Manchester City lost more than $150 million last season as the club maintained its heavy spending on players before winning its first English title in 44 years.
Another 90 million pounds ($145 million) was spent bolstering the squad in the last financial year as transfer spending since the club entered Abu Dhabi ownership in 2008 went beyond 580 million pounds ($935 million).
Owner Sheikh Mansour bin Zayed bin Sultan al-Nahyan pumped another 169 million pounds ($272 million) of equity into the club, taking the total he has injected in four years to almost 1 billion pounds ($1.6 billion).
But the Premier League champions are starting to stem the tide of their losses and spending as they try to comply with UEFA’s Financial Fair Play regulations, which were introduced to curtail spending sprees by the likes of Sheikh Mansour.
The losses of 97.9 million pounds ($158 million) in the 2011-12 financial year are around half those recorded the previous year.
And manager Roberto Mancini is having to spend less on the squad, with the transfer outlay dropping to 90 million pounds after exceeding 130 million pounds in each of the previous three years.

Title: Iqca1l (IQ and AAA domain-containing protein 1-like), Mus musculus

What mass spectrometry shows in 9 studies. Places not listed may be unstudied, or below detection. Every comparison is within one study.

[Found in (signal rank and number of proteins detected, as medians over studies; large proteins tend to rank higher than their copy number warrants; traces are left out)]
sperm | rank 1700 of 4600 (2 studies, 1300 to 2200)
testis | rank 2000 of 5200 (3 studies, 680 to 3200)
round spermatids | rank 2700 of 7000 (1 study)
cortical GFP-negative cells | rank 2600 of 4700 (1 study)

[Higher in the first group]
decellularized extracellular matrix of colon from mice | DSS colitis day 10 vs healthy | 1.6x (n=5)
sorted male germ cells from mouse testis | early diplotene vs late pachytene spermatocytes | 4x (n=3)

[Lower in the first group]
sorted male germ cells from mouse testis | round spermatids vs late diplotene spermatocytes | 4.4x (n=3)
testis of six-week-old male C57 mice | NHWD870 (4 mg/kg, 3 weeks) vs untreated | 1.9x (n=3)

But City’s wage bill rose 15 percent to 178 million pounds ($287 million) on a turnover of 231 million pounds ($372 million).
That revenue generated by the club exceeded 200 million pounds for the first time as cash coming in from sponsorship doubled to 97 million pounds ($157 million), thanks largely to a new deal with Etihad Airways.
Attracting sponsors will be crucial if City is to avoid being barred from the Champions League from the 2014-15 season for not breaking even on its football-related business.
City said in its annual report that the results position the club “well for compliance with UEFA’s Financial Fair Play regulations.”
Despite its newfound success on the pitch, City is still living in the shadow of neighbor Manchester United, which it beat to the Premier League title on goal difference in May.
But United now holds a six-point lead over City at the top of the league and generated 320 million pounds ($516 million) in the last financial year.
“Manchester City has come a long way in a relatively short time,” City chairman Khaldoon al-Mubarak said. “In the last two seasons we have tasted victory in the FA Cup, experienced the UEFA Champions League, won the Barclays Premier League and with two goals in added time, redefined what is typical of City for a generation of supporters.
“The responsibility lies with all of us to continue the hard work that will ensure that this is only the beginning of a long and successful era for Manchester City.”